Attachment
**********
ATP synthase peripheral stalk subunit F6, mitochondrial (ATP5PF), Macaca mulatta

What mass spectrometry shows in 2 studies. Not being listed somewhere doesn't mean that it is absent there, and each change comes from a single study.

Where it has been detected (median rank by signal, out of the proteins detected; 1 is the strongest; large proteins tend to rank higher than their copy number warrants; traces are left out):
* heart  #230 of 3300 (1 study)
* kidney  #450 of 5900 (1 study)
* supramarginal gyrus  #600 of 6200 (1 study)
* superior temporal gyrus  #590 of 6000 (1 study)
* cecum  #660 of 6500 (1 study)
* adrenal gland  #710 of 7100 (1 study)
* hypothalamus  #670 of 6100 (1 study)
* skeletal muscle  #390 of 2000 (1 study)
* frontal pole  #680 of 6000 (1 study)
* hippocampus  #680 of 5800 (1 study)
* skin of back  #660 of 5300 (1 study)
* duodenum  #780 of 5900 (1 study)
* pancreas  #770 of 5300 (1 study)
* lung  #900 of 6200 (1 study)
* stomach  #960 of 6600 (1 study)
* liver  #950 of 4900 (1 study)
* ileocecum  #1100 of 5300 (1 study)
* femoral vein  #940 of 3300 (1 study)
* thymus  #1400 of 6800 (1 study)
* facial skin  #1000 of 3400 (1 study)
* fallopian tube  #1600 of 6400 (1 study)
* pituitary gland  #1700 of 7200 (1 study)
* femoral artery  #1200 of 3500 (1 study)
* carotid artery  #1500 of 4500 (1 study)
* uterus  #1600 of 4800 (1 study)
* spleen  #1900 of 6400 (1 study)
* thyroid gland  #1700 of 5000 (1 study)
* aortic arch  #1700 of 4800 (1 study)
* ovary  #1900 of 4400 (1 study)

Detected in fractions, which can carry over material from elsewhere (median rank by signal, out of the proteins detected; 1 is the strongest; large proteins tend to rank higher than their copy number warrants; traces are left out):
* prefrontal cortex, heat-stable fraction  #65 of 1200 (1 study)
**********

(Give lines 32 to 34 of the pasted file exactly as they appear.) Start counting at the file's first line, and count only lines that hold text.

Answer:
* ovary  #1900 of 4400 (1 study)

Detected in fractions, which can carry over material from elsewhere (median rank by signal, out of the proteins detected; 1 is the strongest; large proteins tend to rank higher than their copy number warrants; traces are left out):
* prefrontal cortex, heat-stable fraction  #65 of 1200 (1 study)